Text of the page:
Delhi HC scraps AAP government order appointing 21 parliamentary secretaries

Additional Solicitor General Sanjay Jain said the post of parliamentary secretaries falls within office of profit as defined in earlier Supreme Court judgments.

Written by Aneesha Mathur | New Delhi | Published:September 9, 2016 4:15 am
Delhi High court, AAP government, AAP 21 parliament secretaries, Delhi HC, arvind kejriwal, kejriwal, India news, Delhi news The PIL has also raised the issue of whether the government could have appointed MLAs as parliamentary secretaries through an executive order. (Source: PTI)

The Delhi High Court Thursday set aside the AAP government’s notification to appoint 21 MLAs as parliamentary secretaries, after the government conceded that the decision had been taken without the concurrence of the Lieutenant Governor (LG).

The bench of Chief Justice G Rohini and Justice Sangita Dhingra Sehgal held that in the light of its judgment issued in August regarding the powers of the Delhi government, it was “mandatory” for the AAP to communicate the decision of the cabinet to the LG for his approval.

“The issue is squarely covered by the decision,” said the bench, after senior advocate Sudhir Nandrajog, appearing for the government, conceded that the 13 March, 2015 notification for appointment of parliamentary secretaries had been passed without the LG’s concurrence or approval.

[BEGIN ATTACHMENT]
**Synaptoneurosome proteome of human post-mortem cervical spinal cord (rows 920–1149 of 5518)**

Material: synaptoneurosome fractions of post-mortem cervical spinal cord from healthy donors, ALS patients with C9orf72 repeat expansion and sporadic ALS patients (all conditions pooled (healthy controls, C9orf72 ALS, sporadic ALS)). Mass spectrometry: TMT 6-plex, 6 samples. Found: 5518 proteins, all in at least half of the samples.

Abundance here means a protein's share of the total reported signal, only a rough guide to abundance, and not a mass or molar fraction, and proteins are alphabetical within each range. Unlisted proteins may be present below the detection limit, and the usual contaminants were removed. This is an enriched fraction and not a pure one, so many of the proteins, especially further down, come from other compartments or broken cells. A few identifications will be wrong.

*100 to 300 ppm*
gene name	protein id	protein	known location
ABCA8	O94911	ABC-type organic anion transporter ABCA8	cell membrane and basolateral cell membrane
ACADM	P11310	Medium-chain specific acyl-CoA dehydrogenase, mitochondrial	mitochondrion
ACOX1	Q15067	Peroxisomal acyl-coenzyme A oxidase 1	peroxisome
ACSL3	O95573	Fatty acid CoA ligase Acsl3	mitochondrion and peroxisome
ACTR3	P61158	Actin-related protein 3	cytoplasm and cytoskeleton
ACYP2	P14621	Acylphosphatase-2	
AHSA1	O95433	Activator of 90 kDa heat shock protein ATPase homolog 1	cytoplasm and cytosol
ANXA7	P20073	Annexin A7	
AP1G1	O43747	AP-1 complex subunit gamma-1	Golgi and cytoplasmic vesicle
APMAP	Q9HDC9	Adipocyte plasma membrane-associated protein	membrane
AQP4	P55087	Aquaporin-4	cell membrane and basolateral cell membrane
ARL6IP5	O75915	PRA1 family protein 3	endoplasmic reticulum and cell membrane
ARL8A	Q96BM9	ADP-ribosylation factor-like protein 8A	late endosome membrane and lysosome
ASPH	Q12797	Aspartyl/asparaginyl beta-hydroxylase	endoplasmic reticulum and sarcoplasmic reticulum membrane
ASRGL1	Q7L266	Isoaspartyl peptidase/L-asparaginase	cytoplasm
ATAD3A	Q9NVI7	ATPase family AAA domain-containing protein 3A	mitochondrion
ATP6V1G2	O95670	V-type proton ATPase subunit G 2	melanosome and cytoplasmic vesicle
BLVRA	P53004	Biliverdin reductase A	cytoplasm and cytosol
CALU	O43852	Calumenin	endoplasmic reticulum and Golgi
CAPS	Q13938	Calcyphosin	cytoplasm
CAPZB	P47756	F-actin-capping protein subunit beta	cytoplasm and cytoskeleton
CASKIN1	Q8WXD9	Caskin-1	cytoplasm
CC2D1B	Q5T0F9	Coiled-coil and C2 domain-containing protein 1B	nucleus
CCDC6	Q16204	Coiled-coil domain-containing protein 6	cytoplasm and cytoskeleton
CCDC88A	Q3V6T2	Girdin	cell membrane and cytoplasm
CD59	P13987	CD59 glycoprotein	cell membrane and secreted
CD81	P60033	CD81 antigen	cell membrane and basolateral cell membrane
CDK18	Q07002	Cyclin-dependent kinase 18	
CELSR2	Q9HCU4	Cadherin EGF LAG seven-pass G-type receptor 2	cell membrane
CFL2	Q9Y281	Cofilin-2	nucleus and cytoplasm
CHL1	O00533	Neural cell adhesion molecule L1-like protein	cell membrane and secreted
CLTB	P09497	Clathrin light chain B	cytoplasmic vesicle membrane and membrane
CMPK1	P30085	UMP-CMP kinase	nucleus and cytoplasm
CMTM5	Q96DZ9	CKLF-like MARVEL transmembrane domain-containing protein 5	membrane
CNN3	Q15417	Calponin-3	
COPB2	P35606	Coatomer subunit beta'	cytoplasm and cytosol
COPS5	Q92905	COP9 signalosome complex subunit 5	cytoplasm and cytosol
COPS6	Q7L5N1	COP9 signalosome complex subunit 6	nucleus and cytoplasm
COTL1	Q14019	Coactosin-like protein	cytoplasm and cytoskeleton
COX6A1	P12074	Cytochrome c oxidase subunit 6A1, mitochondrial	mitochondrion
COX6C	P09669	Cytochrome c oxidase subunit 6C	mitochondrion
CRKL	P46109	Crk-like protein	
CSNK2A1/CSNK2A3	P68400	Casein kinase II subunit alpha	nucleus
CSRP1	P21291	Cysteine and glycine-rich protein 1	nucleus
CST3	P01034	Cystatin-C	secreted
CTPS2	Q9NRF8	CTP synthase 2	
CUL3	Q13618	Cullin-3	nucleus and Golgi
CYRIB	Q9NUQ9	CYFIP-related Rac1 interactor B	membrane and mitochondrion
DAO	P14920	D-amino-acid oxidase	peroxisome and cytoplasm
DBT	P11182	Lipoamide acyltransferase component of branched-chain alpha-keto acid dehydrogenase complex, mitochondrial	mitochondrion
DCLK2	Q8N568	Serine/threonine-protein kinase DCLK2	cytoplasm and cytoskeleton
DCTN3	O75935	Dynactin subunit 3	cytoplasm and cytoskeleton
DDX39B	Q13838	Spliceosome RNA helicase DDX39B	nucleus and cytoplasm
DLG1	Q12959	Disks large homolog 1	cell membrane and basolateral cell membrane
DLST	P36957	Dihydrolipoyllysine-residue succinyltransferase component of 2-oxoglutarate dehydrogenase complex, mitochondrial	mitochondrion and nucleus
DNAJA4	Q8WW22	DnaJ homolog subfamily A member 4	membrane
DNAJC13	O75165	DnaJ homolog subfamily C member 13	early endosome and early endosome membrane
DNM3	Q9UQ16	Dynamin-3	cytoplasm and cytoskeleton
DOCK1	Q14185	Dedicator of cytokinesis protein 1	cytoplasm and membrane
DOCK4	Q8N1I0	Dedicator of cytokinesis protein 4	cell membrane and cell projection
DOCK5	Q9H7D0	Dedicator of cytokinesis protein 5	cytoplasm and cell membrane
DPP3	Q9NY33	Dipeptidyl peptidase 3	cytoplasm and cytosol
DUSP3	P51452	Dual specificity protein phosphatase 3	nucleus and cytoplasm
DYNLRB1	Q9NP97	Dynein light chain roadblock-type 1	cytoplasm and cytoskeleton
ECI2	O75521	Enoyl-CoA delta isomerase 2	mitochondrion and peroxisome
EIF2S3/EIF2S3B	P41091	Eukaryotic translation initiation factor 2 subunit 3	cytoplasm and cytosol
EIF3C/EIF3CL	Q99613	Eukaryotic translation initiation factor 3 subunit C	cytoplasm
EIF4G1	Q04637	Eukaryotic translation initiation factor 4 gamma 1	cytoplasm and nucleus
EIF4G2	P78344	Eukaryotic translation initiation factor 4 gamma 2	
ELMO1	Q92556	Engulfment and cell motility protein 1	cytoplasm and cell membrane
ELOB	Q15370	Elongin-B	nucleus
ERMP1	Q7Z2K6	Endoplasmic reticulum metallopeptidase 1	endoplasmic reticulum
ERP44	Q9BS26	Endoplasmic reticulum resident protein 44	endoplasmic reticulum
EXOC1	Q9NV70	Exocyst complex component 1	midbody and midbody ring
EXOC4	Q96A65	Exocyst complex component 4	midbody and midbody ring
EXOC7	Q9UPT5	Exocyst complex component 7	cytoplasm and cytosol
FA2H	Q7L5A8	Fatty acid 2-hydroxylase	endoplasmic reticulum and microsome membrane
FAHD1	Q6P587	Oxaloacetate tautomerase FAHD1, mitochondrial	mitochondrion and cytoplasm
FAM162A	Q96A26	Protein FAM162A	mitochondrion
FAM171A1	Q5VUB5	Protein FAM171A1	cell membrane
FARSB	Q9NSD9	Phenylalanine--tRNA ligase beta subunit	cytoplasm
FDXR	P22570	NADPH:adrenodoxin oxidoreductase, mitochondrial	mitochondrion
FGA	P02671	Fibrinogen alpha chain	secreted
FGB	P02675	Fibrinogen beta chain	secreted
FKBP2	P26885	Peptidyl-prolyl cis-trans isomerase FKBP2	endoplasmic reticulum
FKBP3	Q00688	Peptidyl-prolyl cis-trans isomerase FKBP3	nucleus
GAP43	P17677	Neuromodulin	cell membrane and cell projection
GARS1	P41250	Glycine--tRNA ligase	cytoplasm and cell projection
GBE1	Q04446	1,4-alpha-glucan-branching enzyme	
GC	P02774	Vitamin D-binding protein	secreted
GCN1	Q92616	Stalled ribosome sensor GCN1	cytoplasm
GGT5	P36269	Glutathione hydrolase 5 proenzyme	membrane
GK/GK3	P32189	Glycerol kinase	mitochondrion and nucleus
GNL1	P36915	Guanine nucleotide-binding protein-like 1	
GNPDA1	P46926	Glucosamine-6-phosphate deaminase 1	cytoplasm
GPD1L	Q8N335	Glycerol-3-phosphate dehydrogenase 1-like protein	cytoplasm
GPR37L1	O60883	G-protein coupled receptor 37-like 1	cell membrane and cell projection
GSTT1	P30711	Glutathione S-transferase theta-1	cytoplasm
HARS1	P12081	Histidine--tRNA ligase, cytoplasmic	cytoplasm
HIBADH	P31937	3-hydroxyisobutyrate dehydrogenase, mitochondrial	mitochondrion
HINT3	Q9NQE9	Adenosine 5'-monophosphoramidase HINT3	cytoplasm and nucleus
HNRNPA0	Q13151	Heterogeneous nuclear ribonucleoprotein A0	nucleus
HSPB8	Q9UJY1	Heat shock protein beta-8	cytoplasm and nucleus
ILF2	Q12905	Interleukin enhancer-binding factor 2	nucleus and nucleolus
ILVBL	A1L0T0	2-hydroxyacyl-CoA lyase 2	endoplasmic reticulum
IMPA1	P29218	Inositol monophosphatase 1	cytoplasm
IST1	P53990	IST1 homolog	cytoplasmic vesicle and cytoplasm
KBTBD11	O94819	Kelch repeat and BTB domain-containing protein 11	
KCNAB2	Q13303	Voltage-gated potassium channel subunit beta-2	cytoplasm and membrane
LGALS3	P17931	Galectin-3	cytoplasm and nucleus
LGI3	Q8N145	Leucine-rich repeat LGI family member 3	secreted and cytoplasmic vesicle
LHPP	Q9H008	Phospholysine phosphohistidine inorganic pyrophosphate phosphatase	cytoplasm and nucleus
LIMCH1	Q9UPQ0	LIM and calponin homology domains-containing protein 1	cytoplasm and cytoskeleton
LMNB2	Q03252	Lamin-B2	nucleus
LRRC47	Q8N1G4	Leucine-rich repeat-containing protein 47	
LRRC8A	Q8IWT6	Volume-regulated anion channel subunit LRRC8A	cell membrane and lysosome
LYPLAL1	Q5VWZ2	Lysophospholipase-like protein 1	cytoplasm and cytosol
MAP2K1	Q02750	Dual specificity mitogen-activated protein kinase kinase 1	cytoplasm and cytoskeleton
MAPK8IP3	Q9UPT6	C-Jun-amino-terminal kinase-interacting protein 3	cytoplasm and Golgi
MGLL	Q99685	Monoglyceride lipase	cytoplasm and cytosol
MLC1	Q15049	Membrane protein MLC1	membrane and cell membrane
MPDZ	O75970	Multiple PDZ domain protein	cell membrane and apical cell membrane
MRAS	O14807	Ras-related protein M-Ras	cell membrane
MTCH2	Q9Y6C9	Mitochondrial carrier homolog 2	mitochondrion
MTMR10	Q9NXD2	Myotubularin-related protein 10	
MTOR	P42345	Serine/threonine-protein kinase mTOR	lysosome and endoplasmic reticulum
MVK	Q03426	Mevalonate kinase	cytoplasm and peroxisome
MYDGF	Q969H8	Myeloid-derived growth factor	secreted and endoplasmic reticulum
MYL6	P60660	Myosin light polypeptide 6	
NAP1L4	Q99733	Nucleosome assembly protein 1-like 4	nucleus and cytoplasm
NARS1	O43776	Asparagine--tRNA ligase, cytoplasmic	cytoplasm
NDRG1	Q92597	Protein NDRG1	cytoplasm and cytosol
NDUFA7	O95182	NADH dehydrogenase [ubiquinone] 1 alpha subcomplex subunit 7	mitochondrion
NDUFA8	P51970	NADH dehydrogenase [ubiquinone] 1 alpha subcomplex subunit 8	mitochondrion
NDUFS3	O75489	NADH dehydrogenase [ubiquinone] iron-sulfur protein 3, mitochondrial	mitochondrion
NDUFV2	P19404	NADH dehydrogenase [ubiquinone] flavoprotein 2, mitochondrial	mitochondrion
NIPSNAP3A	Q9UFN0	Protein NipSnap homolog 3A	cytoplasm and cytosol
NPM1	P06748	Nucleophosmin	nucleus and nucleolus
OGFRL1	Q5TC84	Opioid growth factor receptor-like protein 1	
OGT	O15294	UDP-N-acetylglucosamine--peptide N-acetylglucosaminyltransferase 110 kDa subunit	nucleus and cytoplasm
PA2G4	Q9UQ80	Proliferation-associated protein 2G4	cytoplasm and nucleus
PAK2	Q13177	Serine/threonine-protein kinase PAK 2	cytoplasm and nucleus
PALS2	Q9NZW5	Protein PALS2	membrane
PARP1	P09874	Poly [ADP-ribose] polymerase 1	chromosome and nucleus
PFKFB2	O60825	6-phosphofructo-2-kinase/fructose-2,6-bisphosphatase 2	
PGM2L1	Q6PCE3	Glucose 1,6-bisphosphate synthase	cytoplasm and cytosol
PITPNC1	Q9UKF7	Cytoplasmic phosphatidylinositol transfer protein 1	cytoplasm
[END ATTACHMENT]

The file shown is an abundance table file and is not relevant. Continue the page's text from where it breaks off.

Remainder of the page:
“Accordingly, without going into other contentions raised in the writ petition, the impugned order is set aside,” held the bench.

During brief arguments on behalf of the central government, Additional Solicitor General Sanjay Jain and advocate Jasmeet Singh said the post of parliamentary secretaries falls within “office of profit” as defined in earlier Supreme Court judgments. The court, however, declined to go into the issue.

The order was passed on a PIL filed by NGO Rashtriya Mukti Morcha. It had sought scrapping of the appointments on grounds that they were “unconstitutional, illegal and without jurisdiction”.

The NGO had alleged that the government “did not have the power to appoint parliamentary secretaries” as it would “constitute an additional rung of hierarchy” in the council of ministers, violating the Constitutional and legal principles.

The PIL has also raised the issue of whether the government could have appointed MLAs as parliamentary secretaries through an executive order and without proper authorisation from the LG.

The issue was also taken up by the Election Commission (EC) on a complaint filed by a lawyer seeking disqualification of the 21 MLAs for holding an “office of profit”. The EC had reserved its order on the issue on August 29 and is expected to take a decision soon.